Last year, gold took a huge beating. Its prices plunged, going down in history as the third-worst decline since 1975.
But in 2014, the tide started to change and gold prices are inching their way up, restoring its glory as the most sought-after precious metal on the planet. However, prices are still low for those looking to buy the precious metal - people who buy jewellery to squirrel away some savings for a rainy day.
With many looking forward to Akshaya Tritiya, which falls on May 2 this year, jewellery shop owners are a busy lot.
Director of Abiraame Jewellers Ramanathan Palaniappan said: "We usually get almost two or three times the usual crowd on Akshaya Tritiya and this year we are expecting even more. Many people have already paid deposits and confirmed the booking of the gold and diamond ornaments of their choice a few months in advance this year."
Last year's fall in gold prices was a result of big investors shifting their purchases from gold to other riskier assets. This, paired with their overconfidence in the global economic recovery, brought about the substantially large difference in gold price.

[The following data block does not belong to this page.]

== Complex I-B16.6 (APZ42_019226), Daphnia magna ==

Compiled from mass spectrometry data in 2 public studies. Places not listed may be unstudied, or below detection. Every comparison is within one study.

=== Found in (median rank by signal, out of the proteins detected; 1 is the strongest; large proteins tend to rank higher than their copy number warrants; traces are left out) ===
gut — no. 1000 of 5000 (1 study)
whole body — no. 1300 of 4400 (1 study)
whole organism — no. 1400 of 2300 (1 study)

However, this proved to be a boon to people who wanted to buy gold jewellery and gold demand shot up as a result.
According to the World Gold Council, there was a 17 per cent increase in gold jewellery demand and 28 per cent increase in the demand for gold bars and coins last year.
While India, known to have the world's largest market for gold, was surpassed by China last year, the majority of the global gold demand, accounting for 53 per cent, still came collectively from the Indian and Chinese markets. But as demand grew, the price also started to make its way up. However, the price increase slowed due to inflation in the US markets and the continuing tension between Russia and Ukraine.
That has resulted in demand for gold keeping a steady pace and an opportunity for people to buy more.